Do I need training to ride my scooter safely?
Scooters are considered motorcycles and share the same risks as motorcycles. Learning the skills and knowledge for safe scooter riding is always a good idea, whether you ride your scooter to school or work every day or ride it just for pleasure.
The typical scooter is simpler to operate than a motorcycle, as there is no clutch and no shifting required. The skills found lacking in crash-involved riders, however, are cornering (the ability to take curves smoothly and stay on the road), braking (the ability to stop quickly), and swerving (the ability to go around a hazard). These skills are just as challenging on a scooter as on a motorcycle.
If you’d like to take a ‘sneak peek’ at the rider’s guide for our courses, click here.
Can I take my own scooter to the class?
We provide motorcycles for our Basic I and Basic II courses, but you may choose to ride your own scooter in the classes. Your scooter must be 400 ccs or less in the Basic I Course. There is no size limit for the Basic II.
For the Experienced Course, or Precision Riding Clinic, you must bring your own scooter (no size limit).
Any time you use your own scooter or motorcycle in a STAR course, you must bring proof of insurance with you and the Instructor must verify the vehicle is in safe operating condition. The T-CLOCK inspection is a useful tool to determine if your bike is in safe operating condition. If you bring a motorcycle or scooter that is not yours, then you must bring written permission from the owner for you to use the vehicle during the class.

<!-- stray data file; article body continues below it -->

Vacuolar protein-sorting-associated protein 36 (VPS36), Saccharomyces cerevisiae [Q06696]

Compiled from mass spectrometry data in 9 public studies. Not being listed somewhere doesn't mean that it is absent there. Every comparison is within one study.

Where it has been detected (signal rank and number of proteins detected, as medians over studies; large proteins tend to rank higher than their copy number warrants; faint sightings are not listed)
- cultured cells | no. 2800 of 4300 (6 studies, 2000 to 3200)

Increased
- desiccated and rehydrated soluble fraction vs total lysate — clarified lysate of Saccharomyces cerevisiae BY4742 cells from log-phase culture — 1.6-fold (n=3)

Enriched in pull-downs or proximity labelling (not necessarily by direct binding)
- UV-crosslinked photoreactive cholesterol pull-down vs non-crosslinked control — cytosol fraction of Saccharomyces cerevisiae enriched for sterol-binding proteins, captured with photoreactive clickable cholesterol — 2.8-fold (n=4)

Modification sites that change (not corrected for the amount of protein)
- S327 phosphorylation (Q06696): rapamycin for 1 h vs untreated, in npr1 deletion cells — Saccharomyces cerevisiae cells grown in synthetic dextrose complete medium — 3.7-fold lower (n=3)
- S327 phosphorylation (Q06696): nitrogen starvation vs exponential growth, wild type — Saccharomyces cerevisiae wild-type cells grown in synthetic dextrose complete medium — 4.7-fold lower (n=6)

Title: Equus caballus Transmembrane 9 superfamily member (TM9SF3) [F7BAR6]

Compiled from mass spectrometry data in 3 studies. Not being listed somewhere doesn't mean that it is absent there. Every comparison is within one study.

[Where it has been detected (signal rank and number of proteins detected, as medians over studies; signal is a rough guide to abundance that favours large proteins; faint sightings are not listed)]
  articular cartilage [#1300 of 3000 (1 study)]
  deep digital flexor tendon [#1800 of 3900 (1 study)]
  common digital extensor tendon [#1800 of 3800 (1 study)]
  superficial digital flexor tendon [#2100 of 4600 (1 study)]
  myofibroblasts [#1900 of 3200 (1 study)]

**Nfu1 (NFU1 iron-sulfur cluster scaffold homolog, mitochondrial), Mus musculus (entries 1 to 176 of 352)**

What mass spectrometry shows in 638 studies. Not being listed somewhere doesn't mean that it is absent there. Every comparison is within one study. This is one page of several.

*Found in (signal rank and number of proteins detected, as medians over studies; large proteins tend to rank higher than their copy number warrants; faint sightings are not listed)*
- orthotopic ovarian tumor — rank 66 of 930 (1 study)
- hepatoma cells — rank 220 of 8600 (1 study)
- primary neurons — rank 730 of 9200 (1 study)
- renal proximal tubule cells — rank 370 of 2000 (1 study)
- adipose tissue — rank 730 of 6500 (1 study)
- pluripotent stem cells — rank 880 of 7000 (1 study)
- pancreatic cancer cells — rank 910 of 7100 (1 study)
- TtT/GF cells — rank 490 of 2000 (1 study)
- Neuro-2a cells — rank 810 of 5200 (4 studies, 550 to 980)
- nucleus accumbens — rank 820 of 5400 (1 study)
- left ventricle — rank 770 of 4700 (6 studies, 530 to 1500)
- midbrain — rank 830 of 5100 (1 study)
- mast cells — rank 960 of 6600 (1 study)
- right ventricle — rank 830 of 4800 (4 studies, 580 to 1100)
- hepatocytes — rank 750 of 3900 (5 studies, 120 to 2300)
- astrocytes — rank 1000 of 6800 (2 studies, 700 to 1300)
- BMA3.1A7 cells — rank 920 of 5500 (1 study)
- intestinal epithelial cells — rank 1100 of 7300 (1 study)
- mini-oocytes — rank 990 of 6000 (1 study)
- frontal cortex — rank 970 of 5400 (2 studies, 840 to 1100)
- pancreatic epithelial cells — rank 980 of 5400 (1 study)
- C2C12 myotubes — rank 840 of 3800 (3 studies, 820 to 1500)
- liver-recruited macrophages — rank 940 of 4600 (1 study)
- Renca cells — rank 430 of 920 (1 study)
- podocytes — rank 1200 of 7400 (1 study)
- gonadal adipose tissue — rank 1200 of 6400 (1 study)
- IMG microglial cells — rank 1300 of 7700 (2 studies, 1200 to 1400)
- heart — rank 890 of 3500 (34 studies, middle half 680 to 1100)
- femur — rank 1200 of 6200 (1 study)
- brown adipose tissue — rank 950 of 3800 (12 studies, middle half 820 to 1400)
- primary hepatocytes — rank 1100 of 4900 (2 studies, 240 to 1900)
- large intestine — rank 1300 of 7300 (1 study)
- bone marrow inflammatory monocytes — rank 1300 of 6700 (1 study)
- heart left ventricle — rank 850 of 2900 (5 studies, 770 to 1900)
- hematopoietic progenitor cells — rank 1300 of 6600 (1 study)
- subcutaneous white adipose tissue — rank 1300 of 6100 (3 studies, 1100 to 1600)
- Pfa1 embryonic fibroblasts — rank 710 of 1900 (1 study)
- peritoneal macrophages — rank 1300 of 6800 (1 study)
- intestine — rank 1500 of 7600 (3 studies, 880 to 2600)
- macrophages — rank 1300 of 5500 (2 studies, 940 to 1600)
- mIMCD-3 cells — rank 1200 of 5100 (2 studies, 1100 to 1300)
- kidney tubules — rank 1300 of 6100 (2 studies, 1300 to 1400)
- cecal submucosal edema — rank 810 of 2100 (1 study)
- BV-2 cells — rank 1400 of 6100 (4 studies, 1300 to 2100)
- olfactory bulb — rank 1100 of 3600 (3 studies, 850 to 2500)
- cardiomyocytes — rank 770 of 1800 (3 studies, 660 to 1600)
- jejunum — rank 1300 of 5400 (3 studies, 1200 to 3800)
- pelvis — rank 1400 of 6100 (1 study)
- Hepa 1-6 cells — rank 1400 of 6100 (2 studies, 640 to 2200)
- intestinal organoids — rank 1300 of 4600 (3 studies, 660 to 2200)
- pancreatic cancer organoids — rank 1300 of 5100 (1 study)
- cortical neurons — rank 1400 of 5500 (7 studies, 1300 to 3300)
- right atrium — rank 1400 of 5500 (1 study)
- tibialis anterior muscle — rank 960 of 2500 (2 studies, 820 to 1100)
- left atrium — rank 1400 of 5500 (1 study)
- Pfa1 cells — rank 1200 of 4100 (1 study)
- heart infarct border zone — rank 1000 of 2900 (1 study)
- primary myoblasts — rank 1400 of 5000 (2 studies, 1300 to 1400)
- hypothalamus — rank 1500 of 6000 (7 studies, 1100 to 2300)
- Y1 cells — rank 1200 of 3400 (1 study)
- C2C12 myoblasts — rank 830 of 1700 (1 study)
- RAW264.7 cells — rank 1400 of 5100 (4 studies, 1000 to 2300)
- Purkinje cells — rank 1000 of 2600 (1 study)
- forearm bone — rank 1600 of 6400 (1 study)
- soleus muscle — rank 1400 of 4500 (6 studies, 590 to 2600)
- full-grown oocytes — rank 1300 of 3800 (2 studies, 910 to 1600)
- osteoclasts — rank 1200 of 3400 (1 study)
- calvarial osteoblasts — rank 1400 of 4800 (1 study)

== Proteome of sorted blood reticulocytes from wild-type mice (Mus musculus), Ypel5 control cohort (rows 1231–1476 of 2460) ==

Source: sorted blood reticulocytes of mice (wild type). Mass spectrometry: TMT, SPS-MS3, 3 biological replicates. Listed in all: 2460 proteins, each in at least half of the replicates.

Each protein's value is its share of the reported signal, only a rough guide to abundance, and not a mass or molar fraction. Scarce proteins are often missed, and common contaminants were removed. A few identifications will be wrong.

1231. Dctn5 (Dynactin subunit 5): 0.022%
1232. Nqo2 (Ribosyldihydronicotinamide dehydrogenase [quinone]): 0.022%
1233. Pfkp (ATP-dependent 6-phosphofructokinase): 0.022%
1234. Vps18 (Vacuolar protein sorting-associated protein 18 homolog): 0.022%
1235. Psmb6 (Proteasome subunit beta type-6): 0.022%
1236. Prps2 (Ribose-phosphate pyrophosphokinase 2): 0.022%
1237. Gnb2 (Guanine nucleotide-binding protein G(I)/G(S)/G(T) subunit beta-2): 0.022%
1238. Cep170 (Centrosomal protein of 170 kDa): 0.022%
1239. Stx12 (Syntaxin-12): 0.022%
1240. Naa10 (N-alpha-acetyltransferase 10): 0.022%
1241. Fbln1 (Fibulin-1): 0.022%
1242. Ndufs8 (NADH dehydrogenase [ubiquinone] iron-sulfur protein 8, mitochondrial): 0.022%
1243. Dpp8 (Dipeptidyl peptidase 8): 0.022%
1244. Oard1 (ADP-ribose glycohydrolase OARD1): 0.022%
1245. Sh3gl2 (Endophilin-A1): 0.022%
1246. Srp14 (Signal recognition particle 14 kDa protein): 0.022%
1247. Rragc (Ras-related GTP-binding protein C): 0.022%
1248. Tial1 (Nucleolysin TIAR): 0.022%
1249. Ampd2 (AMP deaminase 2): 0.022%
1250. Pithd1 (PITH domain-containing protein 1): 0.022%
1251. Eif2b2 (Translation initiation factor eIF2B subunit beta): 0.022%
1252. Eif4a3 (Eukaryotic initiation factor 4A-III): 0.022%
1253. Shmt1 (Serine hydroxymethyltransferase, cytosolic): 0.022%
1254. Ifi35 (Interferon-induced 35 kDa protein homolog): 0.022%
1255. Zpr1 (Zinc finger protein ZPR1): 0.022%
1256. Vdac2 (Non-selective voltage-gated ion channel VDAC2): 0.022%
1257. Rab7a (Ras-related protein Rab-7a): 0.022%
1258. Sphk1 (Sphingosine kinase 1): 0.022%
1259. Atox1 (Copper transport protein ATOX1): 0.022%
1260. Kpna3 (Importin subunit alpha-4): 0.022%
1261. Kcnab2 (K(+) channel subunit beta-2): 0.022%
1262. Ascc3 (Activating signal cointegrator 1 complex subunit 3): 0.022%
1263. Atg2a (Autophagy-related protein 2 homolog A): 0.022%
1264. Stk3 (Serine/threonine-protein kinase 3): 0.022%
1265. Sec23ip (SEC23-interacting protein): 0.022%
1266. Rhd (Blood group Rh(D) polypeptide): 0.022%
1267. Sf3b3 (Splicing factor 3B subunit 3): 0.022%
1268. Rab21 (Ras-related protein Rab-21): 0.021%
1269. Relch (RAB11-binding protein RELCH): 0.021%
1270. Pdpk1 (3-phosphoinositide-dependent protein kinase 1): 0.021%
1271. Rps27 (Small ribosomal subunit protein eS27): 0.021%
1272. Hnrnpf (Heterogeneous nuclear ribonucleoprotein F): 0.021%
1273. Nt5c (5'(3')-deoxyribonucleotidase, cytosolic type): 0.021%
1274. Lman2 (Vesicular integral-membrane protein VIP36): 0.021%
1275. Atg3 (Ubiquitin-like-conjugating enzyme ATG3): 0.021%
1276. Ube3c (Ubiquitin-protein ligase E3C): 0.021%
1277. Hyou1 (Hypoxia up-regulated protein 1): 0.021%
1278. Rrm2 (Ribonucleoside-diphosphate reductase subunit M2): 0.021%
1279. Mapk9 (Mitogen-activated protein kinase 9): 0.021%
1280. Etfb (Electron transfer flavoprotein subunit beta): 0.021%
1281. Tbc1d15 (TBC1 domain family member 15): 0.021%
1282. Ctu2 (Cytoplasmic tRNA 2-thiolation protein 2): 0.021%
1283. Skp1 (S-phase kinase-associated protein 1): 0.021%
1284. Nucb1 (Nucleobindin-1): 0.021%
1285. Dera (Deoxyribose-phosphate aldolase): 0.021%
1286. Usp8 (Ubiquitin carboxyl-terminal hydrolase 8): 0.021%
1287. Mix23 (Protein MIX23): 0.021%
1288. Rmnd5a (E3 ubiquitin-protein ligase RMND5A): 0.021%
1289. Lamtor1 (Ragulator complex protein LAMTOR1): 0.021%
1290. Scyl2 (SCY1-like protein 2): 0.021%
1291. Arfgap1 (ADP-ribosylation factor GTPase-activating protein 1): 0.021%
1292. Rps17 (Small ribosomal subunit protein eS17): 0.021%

Do I need to get an endorsement to operate a scooter?
Scooter riders need a motorcycle endorsement on their driver’s license to operate on public roads.
If you are over 21 you’ll need to pass both a written and skills test to get your endorsement. Successful completion of a STAR Basic I, Basic II or Experienced course will waive the skills test portion of the endorsement.
If you are under 21, you are required to take and pass a certified rider training course, such as an Idaho STAR course. You’ll also need to pass a written test at your local driver licensing office.
In order to operate on public roads, scooters, just like motorcycles, must be:
- Titled, no matter the size or type of motor